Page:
Tween is another one of those "in between" boats. it has a flat bottom for the most part like my Moby Dink, but that bottom twists into a V bottom entry like that of my WeeVee dink. The original Moby Dink, which can be built without thinking, is fairly stable and roomy for such a small boat. But in rough conditions she is easily stopped. The v bottomed WeeVee dink, on the other hand, hops over the chop like duck but would be too tippy for use as a tender where you need to step down into the thing from another boat. I'd expect Tween to be between them and be a good stable pram which can cut a bit of chop due to its twisted V entry.
Ed Heins of St Johnsbury, Vt., built the prototype to perfection. Ed reported the V entry cuts through the motor boat wakes common on his lake. (I should add that my own boat Twixt, very similar to Tween but 11 feet long, is also quite good that way. Pete James who built Petesboatwith the same hull shape but 24' long, said he felt the twisted bow was probably not worth the effort. I get the impression that the smaller the boat, the more effective the V entry bow.) This little boat has plenty of capacity for the 200+ pounds of Ed plus the weight of his son. Also you can see the lateen sail Ed and wife sewed up from the instructions given in the plans.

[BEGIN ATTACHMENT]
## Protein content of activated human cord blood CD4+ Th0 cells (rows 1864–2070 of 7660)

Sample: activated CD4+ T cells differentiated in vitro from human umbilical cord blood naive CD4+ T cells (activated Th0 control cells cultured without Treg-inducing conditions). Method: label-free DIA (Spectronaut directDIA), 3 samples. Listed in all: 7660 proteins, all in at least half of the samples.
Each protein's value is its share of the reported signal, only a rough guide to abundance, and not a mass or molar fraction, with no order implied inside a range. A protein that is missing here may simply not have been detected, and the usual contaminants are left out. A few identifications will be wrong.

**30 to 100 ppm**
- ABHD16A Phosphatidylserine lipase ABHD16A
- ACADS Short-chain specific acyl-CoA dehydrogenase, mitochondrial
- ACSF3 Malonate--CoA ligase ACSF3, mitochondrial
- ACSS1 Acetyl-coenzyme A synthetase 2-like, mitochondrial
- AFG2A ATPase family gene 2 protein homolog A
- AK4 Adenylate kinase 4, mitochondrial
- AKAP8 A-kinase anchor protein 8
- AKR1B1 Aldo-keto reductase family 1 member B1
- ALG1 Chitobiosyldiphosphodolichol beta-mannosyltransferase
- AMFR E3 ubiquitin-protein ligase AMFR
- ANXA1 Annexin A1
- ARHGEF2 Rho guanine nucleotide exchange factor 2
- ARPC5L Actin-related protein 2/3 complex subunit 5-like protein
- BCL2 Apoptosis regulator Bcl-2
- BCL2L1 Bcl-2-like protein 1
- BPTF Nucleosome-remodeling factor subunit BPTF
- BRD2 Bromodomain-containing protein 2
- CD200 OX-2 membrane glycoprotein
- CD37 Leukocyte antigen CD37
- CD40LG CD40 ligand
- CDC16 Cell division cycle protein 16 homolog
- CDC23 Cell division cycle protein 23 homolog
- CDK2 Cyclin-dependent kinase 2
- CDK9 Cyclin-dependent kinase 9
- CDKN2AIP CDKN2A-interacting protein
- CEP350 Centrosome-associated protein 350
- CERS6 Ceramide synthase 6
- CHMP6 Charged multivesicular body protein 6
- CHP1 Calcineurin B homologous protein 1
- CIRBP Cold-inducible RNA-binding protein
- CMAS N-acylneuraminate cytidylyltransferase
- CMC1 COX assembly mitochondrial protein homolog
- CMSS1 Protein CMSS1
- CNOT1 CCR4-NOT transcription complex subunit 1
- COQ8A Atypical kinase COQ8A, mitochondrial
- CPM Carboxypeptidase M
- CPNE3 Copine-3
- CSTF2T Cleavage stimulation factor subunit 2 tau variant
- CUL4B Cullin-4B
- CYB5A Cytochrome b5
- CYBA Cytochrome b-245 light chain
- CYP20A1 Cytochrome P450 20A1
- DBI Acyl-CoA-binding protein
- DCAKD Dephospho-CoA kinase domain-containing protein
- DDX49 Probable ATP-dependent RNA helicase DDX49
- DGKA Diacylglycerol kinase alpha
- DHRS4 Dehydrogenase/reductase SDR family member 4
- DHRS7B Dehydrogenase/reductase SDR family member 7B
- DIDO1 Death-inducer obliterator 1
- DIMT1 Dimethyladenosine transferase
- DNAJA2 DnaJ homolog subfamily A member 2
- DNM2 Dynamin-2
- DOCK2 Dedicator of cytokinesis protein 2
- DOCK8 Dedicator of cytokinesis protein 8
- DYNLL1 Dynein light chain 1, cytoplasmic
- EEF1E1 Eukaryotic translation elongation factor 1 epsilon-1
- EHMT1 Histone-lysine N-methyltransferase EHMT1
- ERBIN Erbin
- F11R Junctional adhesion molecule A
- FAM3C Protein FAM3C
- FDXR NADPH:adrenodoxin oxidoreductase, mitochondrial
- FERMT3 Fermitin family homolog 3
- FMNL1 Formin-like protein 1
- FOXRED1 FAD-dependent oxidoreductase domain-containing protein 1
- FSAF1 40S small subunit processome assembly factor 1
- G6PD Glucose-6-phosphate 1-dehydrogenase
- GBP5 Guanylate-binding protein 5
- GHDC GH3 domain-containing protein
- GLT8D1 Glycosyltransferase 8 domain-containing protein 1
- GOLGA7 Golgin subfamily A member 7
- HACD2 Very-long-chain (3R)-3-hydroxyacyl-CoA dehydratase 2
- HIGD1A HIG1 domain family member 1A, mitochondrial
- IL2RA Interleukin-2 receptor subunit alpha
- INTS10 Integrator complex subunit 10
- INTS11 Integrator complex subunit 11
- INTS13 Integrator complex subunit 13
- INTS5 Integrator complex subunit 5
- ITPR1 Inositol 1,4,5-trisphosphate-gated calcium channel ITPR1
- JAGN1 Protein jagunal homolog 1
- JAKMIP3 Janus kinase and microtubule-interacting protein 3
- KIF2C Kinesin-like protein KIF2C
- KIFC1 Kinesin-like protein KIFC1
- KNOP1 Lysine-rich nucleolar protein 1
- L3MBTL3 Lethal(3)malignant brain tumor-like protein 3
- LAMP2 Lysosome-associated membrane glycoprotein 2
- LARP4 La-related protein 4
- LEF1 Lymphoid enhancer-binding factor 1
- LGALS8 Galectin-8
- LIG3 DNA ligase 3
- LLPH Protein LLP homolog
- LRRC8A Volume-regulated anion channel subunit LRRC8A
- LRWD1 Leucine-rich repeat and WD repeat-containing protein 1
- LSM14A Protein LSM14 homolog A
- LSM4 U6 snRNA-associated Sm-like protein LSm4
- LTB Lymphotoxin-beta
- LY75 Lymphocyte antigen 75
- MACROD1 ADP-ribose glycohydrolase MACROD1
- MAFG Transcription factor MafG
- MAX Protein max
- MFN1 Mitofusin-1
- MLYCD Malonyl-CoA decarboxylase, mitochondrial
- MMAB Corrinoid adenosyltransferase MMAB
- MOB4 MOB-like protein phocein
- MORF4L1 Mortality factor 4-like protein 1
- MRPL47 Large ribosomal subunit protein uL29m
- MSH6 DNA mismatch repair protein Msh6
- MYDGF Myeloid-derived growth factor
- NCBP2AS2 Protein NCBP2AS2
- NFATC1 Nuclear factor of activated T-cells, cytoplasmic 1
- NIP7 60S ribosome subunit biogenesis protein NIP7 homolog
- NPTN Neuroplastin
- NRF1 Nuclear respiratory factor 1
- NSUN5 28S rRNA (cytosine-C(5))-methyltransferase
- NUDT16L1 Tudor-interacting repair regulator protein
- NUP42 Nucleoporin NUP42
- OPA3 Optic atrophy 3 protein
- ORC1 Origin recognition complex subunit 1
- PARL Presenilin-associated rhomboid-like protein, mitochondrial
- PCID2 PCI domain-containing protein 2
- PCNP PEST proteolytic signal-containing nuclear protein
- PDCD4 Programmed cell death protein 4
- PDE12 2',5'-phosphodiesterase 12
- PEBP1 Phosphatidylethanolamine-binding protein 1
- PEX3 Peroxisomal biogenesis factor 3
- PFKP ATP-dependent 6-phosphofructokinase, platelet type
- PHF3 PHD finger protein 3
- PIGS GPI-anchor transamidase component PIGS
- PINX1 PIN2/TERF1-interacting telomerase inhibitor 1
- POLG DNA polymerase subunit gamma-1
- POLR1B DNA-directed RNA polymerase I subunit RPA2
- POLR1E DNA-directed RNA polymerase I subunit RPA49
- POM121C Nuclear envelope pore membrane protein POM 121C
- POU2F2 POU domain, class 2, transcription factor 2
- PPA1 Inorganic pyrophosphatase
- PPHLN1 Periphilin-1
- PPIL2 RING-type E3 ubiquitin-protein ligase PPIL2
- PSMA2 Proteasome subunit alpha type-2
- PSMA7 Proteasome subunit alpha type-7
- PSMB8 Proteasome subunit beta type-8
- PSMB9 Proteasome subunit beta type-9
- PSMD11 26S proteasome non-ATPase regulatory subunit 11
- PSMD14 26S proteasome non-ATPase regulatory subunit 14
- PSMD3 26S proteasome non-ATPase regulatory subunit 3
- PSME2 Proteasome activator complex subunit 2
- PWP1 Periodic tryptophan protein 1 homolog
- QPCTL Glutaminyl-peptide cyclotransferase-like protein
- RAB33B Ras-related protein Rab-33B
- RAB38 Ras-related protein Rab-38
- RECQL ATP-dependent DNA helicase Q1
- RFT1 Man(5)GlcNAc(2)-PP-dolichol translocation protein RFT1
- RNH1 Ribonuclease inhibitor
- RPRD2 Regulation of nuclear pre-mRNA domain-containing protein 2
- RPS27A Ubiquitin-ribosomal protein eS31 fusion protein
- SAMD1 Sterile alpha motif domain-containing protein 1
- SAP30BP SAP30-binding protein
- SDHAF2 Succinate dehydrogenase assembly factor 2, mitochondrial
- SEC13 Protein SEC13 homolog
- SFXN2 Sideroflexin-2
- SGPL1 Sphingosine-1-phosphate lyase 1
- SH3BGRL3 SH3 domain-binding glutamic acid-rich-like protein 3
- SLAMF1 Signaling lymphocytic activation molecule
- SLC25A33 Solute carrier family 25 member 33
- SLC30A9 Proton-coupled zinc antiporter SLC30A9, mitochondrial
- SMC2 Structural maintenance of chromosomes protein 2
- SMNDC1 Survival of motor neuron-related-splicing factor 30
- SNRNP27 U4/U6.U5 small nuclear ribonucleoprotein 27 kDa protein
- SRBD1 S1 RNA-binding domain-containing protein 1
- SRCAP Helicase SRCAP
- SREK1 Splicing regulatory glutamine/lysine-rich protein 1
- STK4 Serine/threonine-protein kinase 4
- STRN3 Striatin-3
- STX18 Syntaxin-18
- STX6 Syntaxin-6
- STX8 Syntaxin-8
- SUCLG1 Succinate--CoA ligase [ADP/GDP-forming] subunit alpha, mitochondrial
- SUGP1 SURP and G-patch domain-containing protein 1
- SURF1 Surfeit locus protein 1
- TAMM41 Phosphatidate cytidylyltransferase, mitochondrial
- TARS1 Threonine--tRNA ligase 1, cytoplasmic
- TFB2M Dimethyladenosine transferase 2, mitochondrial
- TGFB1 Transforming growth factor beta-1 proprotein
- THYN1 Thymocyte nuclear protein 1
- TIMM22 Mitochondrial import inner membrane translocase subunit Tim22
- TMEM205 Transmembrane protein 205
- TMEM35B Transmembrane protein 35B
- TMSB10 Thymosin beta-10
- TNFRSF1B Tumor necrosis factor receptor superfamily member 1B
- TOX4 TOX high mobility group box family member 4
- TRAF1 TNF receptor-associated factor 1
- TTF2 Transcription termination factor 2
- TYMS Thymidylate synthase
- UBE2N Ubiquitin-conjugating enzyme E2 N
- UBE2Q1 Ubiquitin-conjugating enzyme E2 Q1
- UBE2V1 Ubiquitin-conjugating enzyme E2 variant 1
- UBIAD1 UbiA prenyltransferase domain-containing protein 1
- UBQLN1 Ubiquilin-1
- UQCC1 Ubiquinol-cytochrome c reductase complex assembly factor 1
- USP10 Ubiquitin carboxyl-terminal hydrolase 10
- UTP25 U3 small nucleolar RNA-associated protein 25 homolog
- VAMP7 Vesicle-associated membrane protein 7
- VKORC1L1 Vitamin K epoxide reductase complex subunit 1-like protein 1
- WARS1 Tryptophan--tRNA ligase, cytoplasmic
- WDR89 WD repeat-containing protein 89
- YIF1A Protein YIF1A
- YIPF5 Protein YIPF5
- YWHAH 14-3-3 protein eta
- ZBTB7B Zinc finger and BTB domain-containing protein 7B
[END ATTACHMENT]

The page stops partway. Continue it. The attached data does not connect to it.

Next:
I drew a lateen rig for Tween, unlike the gaffer I put on the other dinks I mentioned. I think it will be easier to set up. (That's the only disadvantage I see with the gaffer.) For storage of the long lateen yard, I've shown an idea where the yard is folded switchblade like with the sail still tied to it. Ed says it all works great!
As for hull construction, two sheets of 1/4" or 5MM plywood will do it. Because of the twisted bottom panel, the chine angle rolls and this boat is best built as a taped seam job.
ROW/SAIL DINK, 7-1/2' X 4', 60 POUNDS EMPTY